Food sent to migrants off Sicily as Italy awaits offers from EU nations to accept asylum seekers
Another day’s worth of food and beverages was sent Sunday to a pair of military ships off Sicily as Italy waited for more European nations to pledge to take a share of the hundreds of migrants on board before allowing the asylum seekers to step off onto Italian soil.
Germany, Spain and Portugal each agreed to accept 50 of the migrants, following similar offers by fellow European Union members France and Malta on Saturday, Italian Prime Minister Giuseppe Conte said.
But the Czech Republic rebuffed the appeal, calling the distribution plan a “road to hell.”
Italian Interior Minister Matteo Salvini has vowed to prohibit further disembarking in Italy of migrants who were rescued while crossing the Mediterranean Sea unless the burden is shared by other EU countries.
Salvini, who leads the right-wing League party in Italy’s populist coalition government, told reporters Sunday the “aim was for brotherly redistribution” of the 450 rescued passengers on the two military ships.
Conte contacted fellow EU nation leaders Saturday, asking them to take some of the rescued migrants. But Czech Prime Minister Andrej Babis tweeted that his country “won’t take any migrants,” dismissing Italy’s approach as a “road to hell” that would encourage more migrant smuggling.
While campaigning for Italy’s March election, Salvini praised the hard-line stance on immigration taken by several Eastern European countries, among them the Czech Republic. The same intransigence is being experienced by the Italian government.
Italy’s Conte insisted the “solidarity” strategy was working, citing the offers from France, Malta and Germany.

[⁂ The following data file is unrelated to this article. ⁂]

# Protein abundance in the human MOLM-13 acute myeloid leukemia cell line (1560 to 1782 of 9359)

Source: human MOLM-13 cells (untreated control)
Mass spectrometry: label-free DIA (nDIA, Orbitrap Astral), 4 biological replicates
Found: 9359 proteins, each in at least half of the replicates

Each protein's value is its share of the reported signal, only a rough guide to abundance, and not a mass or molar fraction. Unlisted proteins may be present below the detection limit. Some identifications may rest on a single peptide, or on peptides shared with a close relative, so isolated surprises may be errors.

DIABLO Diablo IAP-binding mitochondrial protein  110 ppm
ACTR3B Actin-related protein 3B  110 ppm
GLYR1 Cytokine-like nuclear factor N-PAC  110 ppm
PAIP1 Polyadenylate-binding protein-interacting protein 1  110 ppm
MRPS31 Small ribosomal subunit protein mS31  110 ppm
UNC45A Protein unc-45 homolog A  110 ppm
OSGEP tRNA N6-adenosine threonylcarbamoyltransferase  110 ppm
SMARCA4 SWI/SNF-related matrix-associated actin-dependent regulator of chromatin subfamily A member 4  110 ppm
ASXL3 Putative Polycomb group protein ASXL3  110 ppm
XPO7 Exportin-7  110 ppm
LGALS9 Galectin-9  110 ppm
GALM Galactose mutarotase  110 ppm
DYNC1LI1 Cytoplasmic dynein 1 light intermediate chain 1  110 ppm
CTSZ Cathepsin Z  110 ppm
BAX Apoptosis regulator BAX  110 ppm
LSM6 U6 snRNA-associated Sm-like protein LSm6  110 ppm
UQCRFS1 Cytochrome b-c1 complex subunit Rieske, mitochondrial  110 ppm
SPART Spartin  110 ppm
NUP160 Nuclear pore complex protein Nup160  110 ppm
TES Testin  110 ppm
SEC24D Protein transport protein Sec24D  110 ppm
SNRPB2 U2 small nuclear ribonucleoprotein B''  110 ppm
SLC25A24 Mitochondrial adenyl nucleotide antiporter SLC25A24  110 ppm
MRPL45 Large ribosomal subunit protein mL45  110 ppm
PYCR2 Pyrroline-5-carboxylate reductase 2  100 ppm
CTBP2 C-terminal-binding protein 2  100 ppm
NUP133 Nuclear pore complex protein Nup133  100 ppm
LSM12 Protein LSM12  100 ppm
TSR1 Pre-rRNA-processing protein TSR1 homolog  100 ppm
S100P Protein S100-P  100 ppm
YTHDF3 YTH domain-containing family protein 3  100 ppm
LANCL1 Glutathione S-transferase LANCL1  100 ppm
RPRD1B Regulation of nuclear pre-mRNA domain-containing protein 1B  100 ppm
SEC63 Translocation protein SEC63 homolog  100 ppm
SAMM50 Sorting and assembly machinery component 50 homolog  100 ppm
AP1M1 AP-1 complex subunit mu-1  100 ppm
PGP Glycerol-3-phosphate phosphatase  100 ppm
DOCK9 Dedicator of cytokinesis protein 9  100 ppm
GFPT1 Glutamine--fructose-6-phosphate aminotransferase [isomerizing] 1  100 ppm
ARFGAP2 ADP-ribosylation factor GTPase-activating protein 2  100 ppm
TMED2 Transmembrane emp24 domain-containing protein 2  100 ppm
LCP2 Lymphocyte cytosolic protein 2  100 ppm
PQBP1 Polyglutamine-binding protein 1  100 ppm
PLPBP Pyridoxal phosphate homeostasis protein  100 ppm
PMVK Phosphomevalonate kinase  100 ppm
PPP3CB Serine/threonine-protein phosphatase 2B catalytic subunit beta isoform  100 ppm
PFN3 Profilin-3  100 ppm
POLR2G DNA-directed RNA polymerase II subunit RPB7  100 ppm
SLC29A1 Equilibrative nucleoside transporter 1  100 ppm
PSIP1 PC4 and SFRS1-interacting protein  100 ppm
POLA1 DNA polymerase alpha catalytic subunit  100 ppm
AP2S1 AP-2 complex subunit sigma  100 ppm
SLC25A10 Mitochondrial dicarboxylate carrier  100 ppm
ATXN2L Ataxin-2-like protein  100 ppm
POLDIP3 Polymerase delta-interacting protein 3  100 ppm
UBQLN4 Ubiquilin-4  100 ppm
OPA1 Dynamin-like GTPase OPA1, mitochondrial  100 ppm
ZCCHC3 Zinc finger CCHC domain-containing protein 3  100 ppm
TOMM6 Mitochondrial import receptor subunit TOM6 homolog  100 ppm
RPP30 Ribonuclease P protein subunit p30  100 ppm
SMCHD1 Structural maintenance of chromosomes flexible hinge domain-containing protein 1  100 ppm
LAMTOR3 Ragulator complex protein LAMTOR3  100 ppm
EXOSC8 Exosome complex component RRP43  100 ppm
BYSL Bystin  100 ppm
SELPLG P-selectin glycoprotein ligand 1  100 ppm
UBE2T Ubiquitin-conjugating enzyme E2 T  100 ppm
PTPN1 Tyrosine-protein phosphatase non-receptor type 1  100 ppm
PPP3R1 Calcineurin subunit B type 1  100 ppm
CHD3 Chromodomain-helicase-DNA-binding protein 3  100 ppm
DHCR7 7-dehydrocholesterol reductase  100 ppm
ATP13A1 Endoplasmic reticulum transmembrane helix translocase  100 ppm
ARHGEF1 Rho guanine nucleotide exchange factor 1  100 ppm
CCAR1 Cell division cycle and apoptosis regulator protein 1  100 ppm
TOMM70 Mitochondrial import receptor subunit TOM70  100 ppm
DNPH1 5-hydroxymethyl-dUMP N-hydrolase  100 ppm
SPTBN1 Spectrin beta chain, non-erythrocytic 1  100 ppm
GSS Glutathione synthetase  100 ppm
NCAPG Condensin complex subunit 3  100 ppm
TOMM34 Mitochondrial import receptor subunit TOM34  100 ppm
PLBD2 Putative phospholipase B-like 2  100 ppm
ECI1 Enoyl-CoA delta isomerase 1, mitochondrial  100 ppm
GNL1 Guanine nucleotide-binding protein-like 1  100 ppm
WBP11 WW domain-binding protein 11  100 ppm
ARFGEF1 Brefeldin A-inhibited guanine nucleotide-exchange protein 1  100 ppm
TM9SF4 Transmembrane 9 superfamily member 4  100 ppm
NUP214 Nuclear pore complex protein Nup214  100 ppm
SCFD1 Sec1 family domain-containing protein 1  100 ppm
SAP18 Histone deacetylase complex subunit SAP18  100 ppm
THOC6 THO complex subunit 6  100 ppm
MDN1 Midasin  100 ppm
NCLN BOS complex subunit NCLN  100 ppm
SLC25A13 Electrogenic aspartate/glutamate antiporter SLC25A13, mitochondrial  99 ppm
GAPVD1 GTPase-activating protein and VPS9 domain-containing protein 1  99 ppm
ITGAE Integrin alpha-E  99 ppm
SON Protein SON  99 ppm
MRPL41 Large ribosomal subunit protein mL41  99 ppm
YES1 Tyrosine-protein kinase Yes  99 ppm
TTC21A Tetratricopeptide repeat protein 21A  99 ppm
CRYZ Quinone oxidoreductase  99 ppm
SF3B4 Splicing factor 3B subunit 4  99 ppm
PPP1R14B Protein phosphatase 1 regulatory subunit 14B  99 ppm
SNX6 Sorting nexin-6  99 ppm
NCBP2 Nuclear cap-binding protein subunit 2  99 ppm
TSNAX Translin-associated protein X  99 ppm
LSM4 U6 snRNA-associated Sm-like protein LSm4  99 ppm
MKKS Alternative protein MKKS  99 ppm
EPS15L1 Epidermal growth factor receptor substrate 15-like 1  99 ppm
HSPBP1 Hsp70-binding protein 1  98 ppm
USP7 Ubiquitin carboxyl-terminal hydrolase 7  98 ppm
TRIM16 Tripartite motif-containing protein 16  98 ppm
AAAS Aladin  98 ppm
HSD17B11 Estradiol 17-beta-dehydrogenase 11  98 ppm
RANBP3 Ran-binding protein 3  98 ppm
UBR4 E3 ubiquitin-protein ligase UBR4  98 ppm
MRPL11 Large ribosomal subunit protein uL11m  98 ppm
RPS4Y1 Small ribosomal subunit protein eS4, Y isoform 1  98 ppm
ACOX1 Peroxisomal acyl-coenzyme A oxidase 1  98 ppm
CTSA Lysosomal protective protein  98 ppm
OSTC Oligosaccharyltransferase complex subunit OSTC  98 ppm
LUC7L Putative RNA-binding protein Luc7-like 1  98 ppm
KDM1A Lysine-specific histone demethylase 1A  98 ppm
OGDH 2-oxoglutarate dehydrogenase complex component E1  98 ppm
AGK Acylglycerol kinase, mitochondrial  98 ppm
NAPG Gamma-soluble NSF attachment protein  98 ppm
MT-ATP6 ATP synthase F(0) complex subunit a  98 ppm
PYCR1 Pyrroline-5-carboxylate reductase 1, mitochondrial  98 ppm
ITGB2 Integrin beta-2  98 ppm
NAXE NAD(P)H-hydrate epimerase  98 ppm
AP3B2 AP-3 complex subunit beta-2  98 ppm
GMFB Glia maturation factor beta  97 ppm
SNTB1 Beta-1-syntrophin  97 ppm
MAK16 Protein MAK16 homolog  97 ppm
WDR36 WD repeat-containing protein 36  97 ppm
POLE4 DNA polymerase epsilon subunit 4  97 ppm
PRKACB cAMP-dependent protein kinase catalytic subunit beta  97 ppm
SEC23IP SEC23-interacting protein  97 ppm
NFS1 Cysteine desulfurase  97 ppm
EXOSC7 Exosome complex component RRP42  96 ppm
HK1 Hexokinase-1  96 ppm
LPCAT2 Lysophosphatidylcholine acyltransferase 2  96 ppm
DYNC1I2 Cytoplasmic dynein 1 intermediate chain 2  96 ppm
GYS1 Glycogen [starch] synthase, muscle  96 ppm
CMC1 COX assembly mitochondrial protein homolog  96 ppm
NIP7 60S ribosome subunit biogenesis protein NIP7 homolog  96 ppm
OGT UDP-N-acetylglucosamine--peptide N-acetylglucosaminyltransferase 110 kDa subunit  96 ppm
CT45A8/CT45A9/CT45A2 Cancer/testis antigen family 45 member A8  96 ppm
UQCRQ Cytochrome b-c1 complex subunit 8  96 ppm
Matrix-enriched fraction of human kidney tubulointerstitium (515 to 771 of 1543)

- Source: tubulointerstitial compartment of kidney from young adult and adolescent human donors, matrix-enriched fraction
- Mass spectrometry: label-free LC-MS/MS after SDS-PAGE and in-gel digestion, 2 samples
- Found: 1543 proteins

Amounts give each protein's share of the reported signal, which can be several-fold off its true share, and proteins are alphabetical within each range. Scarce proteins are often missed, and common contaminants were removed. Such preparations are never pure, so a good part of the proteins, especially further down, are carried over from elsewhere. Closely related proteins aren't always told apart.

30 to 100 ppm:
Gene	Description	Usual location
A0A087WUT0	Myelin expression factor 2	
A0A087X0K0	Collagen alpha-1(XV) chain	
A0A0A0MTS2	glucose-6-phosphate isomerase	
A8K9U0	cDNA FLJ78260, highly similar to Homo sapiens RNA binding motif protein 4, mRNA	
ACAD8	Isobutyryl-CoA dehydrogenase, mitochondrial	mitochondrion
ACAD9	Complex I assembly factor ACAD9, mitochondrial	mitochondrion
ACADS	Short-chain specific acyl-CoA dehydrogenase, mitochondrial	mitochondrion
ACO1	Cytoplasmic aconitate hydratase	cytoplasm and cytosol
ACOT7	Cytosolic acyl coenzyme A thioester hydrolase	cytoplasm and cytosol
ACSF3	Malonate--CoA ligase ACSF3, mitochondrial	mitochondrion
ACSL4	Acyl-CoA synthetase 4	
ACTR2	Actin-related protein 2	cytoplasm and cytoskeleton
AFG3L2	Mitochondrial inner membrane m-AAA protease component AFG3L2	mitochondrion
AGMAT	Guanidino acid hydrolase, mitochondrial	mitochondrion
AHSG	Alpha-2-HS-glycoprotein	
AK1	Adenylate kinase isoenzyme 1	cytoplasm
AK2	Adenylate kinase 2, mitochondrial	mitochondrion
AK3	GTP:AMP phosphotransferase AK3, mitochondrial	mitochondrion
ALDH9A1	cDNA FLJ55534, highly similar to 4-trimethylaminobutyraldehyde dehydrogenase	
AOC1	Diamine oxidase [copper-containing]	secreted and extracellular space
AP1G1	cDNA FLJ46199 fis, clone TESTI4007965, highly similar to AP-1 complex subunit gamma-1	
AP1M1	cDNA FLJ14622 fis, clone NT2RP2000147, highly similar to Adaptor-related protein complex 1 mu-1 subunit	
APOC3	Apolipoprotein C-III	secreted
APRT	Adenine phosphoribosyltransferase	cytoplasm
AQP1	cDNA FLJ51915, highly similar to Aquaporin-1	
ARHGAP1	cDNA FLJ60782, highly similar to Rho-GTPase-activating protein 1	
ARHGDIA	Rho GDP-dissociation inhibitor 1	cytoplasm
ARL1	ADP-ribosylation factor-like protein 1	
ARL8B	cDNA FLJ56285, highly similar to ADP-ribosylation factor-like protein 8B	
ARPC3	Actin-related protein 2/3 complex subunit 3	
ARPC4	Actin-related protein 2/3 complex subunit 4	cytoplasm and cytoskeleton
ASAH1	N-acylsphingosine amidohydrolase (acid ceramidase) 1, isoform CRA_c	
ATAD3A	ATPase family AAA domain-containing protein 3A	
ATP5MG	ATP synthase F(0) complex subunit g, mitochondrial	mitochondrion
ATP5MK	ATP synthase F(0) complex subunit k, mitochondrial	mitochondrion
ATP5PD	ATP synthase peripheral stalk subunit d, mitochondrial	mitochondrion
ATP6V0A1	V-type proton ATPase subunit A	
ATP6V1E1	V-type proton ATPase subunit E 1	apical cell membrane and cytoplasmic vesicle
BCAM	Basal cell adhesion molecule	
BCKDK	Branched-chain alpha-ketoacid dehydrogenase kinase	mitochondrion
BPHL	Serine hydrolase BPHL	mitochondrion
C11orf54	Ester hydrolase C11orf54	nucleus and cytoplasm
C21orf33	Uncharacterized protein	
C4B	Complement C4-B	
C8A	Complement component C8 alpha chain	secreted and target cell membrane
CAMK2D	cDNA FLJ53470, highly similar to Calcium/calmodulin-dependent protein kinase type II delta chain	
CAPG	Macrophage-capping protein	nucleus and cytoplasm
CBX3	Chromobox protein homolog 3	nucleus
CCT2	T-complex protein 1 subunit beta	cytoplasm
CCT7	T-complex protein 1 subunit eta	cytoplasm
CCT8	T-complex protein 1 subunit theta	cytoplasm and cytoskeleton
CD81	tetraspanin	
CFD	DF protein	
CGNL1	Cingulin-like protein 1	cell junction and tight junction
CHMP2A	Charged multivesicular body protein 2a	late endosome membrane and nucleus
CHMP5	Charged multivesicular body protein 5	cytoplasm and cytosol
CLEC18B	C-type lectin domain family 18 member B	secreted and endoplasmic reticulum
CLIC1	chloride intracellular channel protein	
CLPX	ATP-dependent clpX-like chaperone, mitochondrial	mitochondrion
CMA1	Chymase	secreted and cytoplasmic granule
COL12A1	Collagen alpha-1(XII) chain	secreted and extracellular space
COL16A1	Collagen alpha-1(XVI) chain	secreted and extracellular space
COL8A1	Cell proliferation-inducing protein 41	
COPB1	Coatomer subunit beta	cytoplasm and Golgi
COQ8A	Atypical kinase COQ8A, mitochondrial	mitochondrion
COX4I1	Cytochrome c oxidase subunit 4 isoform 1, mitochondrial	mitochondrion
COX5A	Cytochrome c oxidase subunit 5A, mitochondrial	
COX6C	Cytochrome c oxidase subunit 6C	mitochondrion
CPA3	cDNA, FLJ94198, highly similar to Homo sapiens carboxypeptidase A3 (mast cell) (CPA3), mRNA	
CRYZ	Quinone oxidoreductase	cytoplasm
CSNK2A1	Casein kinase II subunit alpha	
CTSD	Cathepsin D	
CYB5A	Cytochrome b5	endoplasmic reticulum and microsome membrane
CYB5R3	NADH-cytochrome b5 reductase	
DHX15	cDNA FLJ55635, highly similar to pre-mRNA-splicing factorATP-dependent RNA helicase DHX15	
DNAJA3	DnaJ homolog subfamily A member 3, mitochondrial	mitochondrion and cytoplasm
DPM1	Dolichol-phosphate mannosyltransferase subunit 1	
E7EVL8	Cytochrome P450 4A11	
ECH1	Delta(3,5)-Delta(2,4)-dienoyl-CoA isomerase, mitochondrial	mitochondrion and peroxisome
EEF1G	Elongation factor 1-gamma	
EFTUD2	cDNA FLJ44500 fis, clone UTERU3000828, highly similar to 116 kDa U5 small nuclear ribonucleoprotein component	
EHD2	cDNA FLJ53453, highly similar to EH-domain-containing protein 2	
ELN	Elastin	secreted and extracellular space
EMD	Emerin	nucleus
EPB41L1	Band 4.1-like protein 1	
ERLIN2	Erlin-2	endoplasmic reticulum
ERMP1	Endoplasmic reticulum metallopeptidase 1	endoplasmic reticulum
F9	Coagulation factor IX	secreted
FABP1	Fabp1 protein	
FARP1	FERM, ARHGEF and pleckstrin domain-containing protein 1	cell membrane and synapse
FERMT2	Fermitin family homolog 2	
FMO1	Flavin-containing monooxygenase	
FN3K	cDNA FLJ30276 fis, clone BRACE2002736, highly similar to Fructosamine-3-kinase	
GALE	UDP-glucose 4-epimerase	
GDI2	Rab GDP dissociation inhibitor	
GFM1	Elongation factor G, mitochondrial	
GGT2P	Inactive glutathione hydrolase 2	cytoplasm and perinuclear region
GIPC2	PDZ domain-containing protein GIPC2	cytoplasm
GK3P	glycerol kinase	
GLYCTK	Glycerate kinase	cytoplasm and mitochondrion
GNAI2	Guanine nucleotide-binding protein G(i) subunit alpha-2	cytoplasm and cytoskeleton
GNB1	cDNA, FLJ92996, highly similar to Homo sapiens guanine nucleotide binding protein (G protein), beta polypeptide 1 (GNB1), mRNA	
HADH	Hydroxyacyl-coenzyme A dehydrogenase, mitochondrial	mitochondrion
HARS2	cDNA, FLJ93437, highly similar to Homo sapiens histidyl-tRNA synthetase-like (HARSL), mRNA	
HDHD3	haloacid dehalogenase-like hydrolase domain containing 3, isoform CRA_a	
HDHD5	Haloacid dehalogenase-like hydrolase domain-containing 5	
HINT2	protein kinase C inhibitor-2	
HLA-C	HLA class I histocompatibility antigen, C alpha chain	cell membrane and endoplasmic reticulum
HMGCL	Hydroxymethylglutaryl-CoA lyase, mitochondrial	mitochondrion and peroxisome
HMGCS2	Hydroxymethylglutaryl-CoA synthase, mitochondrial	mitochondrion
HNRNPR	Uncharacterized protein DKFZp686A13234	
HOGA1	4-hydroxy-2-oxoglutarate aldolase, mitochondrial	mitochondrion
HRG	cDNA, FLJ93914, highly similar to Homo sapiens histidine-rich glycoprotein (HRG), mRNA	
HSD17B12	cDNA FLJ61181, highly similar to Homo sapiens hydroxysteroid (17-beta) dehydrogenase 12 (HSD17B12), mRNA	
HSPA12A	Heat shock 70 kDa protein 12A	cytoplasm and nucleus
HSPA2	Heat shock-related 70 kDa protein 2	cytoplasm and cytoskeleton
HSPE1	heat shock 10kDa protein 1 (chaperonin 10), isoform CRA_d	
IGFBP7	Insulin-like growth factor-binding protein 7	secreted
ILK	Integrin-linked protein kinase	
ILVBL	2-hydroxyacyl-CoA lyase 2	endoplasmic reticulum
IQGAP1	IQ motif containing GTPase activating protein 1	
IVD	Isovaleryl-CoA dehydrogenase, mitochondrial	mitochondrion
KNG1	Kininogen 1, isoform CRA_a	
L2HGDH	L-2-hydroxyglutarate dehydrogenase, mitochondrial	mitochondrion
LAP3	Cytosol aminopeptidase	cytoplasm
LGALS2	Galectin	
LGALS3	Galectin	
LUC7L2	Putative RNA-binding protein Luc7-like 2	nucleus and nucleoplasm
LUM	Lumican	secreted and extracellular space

“This is the solidarity and responsibility that we have always sought from Europe,” the premier said on Facebook. He added that Italy would “continue on this path, with firmness and in respect of human rights.”
More than 600,000 migrants were rescued in the central Mediterranean and brought to Italian territory in the last few years. Many were economic migrants ineligible for asylum. Since their home countries often don’t facilitate repatriation, Italy has been left to shelter many of them, although thousands have slipped out of Italy to seek work or relatives in northern Europe.
Finding takers for all of the asylum seekers on the military ships waiting off Sicily, in the grips of a heat wave, could be a long process.
Baby food, milk and juice were among the provisions being delivered Sunday so the people aboard will have necessities for another 24 hours.
A fishing boat, launched Friday from Libya by human traffickers and crowded with some 450 migrants, sailed to tiny Linosa island off Sicily, passing through both Libya’s and Malta’s search-and-rescue areas.
Off sparsely populated Linosa, a vessel for European border agency Frontex and an Italian border police boat took aboard the migrants and brought them to waters outside the Sicilian port of Pozzallo.
By Sunday evening, roughly 70 passengers either had been taken or were about to be taken off the ships and brought ashore in Pozzallo, Italian media said. They included people suffering from dehydration, pregnant women and some babies, including a newborn a few days old. Some of them needed to be hospitalized.
Among the evacuated was a woman weighing 77 pounds after months in Libya.
Many of the rescued passengers originally are from Eritrea. The Eritrean husband of a pregnant woman who was experiencing abdominal pain was one of the few men allowed off, Italian state TV said.
In offering to take in 50 migrants, the German government cited the context of “ongoing talks about greater bilateral cooperation on asylum.”
According to EU figures, Germany received almost 1 million asylum applications in 2016 and 2017, the most of any bloc members. Italy came in second with about 250,000.
The number of migrants arriving in Italy so far this year is down about 80% compared with 2017. Salvini has vowed to stop all arrivals except for war refugees and people in a few other select categories, such as pregnant women or young children.